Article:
They say everyone's a critic these days, but here's a group whose critique matters: European carriers. Reuters has been asking questions at four major European telecom operators and reports that they're all dissatisfied with the company's current range of Lumia handsets. Describing the Windows Phone devices as overpriced due to their lack of real innovation, glitchy due to early battery life issues, and inadequately supported by Nokia's own marketing, the carriers seem to be in consensus about the new phones' failure to put up real competition to iOS and Android. Put in starker terms, they don't believe that Nokia's Lumia phones are "good enough" to compete. An executive in charge of mobile phones at one of the big Euro carriers is cited as saying, "no one comes into the store and asks for a Windows Phone," placing at least some of the blame for the tepid start to Nokia's reboot on Microsoft's shoulders.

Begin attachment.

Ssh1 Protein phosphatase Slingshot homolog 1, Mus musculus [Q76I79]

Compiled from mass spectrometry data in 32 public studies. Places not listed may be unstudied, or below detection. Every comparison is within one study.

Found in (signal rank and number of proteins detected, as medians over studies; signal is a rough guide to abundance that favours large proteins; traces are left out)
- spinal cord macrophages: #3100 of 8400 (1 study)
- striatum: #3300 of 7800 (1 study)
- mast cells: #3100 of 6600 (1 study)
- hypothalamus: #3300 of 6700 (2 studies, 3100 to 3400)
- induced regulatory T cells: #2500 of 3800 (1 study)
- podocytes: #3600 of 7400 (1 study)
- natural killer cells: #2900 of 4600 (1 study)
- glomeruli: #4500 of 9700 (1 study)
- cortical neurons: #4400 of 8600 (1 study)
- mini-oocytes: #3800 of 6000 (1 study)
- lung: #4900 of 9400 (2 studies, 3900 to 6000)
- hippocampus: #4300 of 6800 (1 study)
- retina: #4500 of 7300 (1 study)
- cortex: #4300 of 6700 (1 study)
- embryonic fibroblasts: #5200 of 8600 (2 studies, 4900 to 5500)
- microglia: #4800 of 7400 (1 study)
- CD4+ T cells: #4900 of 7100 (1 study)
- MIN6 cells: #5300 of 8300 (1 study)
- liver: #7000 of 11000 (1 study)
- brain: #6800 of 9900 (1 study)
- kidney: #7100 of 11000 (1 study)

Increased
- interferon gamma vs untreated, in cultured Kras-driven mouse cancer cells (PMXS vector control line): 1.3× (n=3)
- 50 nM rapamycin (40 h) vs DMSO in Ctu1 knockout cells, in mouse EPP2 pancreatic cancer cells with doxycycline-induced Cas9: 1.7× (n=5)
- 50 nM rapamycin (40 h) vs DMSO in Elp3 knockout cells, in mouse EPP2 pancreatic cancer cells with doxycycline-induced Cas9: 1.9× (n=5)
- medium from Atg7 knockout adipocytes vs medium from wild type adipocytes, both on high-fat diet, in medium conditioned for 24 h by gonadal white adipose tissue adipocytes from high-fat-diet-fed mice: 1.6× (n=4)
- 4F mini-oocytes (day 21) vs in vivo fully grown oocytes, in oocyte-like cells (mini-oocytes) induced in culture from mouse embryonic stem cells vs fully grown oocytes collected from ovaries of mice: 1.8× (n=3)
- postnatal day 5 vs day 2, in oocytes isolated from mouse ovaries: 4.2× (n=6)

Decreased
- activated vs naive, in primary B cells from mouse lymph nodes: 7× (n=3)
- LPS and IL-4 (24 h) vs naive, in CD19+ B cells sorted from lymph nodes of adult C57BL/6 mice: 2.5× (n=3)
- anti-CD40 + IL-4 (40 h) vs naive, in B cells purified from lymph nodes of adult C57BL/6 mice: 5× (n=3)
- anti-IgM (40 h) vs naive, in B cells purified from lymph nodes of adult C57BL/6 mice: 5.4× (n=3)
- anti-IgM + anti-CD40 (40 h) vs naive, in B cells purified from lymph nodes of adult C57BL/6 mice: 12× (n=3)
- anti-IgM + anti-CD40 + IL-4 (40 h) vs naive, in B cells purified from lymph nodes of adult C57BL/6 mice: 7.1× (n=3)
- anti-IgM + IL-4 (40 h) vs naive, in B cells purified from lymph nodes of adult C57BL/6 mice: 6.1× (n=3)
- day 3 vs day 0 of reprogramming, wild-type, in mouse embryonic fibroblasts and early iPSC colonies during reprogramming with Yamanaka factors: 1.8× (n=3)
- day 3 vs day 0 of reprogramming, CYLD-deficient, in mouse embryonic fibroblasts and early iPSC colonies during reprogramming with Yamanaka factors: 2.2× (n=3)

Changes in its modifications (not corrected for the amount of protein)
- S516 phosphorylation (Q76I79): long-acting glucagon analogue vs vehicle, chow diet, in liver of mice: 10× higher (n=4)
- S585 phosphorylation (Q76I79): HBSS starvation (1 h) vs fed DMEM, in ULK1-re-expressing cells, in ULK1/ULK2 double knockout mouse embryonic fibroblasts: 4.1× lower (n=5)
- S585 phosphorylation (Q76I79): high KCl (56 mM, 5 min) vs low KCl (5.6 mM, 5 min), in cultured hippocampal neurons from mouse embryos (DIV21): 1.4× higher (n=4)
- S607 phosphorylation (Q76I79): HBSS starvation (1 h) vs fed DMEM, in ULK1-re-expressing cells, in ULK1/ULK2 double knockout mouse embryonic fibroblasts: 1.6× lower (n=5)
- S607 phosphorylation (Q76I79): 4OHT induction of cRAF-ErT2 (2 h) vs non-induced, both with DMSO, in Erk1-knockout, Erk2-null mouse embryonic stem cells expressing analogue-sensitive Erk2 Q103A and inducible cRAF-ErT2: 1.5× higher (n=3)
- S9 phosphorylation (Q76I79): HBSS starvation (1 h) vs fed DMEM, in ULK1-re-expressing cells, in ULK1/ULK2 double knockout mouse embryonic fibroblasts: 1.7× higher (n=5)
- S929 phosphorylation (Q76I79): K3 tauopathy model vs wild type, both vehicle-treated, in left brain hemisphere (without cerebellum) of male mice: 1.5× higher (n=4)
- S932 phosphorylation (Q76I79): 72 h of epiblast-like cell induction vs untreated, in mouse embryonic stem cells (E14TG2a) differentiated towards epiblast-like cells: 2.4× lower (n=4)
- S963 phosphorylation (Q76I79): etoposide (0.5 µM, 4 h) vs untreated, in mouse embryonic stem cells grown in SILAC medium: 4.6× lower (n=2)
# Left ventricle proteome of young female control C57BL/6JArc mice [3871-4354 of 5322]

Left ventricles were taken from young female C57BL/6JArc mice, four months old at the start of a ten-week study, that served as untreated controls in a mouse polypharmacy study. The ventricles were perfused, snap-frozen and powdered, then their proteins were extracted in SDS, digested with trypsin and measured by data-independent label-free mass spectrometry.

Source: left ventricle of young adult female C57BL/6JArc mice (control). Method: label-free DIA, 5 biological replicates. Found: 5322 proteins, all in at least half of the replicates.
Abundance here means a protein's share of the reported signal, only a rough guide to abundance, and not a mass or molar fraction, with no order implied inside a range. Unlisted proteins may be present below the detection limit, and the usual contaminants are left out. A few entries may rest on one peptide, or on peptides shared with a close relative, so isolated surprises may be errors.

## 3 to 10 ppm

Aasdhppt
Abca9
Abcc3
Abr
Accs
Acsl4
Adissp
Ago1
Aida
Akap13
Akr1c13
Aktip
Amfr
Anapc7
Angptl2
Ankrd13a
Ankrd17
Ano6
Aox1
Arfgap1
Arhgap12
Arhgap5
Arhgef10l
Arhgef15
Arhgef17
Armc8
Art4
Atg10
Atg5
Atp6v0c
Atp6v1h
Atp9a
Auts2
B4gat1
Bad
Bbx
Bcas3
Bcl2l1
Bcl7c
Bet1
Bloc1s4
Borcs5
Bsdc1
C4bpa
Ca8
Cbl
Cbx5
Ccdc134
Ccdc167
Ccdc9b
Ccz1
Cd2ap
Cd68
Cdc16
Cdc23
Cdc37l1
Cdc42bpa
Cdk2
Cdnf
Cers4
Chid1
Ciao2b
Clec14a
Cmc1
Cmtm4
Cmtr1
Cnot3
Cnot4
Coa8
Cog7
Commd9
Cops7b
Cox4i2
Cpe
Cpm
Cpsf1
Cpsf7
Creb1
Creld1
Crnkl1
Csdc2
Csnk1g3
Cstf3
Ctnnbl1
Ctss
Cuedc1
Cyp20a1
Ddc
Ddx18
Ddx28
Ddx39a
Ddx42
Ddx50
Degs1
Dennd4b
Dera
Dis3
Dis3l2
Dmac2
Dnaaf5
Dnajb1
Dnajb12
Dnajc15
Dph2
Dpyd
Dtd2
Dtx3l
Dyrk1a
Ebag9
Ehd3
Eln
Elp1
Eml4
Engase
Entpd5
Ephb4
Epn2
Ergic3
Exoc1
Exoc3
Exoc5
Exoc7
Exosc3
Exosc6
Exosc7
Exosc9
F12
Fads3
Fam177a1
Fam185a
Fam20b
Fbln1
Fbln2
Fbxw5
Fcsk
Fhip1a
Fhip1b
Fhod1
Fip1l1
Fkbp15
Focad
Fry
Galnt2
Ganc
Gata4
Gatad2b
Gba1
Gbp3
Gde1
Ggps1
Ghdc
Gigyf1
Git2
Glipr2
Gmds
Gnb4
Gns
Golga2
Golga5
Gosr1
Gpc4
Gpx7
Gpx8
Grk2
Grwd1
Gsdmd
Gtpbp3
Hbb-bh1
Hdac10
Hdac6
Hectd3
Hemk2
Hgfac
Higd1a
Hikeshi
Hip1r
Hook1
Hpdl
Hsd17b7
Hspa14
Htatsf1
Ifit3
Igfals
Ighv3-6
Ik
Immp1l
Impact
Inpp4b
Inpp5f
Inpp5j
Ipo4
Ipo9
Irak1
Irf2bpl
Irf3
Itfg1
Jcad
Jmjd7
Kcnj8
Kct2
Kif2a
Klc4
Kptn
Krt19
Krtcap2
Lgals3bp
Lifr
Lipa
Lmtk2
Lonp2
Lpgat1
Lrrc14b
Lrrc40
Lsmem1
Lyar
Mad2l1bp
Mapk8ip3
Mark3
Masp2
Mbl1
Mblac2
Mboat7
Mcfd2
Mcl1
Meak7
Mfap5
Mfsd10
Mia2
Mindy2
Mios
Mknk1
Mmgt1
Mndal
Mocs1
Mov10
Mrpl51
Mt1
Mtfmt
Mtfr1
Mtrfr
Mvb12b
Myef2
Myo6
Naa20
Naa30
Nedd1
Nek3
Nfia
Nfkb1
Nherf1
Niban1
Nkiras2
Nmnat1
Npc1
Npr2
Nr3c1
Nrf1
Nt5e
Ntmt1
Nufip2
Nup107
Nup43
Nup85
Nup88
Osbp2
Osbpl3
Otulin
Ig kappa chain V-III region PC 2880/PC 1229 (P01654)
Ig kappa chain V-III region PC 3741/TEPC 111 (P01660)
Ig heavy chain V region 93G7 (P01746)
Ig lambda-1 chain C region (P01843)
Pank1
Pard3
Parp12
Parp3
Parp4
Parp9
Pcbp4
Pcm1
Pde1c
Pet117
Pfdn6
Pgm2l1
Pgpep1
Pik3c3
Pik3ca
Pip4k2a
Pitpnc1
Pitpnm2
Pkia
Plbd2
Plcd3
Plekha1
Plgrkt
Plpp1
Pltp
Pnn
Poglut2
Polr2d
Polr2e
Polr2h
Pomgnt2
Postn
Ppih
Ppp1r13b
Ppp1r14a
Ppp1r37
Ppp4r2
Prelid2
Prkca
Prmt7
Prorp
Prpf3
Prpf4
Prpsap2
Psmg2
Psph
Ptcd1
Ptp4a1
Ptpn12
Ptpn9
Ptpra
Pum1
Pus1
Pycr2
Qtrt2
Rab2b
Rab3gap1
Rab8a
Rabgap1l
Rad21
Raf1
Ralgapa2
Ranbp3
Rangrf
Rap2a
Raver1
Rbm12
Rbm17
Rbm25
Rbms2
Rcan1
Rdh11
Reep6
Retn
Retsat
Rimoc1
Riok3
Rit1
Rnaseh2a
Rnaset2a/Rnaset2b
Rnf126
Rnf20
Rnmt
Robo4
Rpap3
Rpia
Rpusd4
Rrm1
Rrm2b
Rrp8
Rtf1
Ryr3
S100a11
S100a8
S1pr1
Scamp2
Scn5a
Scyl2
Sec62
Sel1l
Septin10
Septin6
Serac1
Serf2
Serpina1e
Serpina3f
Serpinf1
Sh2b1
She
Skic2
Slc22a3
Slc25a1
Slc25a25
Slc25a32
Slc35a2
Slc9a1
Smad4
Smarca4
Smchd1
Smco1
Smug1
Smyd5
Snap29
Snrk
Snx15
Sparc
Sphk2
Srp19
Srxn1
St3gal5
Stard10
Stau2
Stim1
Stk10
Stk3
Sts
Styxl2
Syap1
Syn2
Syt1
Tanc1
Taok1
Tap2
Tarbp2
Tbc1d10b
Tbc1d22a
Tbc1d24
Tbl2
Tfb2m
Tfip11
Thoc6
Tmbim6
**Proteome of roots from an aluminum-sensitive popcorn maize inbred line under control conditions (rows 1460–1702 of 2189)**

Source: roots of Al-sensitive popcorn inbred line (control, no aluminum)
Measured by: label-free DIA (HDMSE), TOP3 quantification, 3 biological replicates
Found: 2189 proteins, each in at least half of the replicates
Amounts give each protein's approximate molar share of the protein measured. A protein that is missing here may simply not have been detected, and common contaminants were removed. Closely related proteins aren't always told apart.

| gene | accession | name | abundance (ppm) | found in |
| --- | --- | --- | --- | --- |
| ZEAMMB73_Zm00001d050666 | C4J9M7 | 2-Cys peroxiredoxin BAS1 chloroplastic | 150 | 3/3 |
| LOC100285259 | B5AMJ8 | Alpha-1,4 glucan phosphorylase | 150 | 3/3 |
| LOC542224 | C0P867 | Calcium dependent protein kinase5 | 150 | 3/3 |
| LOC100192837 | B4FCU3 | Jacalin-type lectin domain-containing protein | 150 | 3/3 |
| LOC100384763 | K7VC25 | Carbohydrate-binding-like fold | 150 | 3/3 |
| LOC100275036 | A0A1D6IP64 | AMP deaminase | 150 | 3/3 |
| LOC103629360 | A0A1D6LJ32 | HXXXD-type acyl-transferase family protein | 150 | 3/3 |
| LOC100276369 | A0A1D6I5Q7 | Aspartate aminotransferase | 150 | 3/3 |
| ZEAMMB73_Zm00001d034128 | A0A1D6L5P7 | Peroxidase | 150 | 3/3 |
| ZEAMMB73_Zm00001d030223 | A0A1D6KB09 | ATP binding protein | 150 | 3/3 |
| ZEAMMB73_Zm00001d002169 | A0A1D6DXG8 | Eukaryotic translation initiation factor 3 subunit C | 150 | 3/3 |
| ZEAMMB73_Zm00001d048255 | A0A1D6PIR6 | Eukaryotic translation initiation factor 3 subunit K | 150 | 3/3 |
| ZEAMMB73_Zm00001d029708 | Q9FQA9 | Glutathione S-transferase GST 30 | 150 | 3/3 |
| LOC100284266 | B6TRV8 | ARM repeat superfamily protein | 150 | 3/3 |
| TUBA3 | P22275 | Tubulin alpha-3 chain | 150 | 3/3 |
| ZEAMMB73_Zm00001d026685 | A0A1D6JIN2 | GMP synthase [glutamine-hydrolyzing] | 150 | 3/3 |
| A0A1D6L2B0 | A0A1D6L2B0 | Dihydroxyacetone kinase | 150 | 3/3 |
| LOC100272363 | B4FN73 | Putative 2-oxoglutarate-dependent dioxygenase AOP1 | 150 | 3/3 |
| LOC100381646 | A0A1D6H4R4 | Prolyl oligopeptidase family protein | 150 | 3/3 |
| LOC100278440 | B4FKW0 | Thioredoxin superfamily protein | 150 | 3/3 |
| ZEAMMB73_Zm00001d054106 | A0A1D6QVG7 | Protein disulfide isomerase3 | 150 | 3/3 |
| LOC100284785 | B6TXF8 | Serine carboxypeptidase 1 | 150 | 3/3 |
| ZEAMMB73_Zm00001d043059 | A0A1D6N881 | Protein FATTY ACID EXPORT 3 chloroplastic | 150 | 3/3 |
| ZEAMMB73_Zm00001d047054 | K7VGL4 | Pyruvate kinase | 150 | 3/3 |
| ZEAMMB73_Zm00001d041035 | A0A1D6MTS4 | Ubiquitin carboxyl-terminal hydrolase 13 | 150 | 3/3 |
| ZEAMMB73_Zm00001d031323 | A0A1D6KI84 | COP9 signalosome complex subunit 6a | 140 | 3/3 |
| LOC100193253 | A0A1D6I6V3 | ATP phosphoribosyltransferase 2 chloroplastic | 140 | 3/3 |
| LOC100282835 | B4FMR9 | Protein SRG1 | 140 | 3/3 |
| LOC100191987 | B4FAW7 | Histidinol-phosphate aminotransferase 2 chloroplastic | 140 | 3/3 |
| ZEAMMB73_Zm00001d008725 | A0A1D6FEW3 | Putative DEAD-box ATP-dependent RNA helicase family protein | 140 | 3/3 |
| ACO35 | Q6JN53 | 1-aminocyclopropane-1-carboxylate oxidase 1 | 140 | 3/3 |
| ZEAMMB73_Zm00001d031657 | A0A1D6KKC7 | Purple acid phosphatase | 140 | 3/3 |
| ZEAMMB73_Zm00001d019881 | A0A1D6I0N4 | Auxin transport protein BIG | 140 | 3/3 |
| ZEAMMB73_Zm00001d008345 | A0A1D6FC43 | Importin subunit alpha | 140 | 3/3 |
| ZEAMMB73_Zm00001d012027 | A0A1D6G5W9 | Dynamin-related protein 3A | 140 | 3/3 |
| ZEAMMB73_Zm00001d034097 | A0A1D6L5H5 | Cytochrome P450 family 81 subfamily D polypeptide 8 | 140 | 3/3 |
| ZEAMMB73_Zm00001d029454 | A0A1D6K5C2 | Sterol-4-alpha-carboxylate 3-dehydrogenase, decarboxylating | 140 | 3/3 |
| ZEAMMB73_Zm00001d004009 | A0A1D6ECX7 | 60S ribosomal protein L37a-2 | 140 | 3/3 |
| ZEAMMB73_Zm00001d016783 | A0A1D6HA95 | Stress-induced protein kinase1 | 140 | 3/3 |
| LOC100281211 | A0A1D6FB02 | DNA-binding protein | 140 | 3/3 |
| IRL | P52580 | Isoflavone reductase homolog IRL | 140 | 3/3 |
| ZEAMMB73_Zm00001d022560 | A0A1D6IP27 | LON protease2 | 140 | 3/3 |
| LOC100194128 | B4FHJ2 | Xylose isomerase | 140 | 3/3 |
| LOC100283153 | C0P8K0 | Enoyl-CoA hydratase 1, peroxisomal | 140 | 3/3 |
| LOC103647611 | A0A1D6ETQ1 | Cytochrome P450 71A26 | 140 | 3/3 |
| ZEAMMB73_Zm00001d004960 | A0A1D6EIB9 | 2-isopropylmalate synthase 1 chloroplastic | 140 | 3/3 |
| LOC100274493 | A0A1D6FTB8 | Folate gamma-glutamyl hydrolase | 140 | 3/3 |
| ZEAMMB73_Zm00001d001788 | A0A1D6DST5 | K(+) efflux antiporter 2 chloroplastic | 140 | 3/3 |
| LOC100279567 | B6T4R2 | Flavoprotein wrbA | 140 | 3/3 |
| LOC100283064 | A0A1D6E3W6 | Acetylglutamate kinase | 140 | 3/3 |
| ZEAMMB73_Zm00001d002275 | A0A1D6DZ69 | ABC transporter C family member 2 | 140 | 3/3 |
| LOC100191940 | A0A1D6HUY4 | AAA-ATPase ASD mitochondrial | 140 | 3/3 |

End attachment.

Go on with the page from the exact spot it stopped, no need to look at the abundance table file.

"If the Lumia with the same hardware came with Android in it and not Windows, it would be much easier to sell."

Credit rating agency Moody's has also been piling on, following Nokia's recent warning about lower-than-expected Q1 earnings, downgrading the Finnish company to a Baa3 rating and its outlook to "negative." Still, in Moody's more detailed assessment, Nokia is expected to be "accepted in the market in 2012," with Windows Phone becoming the third leading mobile platform behind iOS and Android.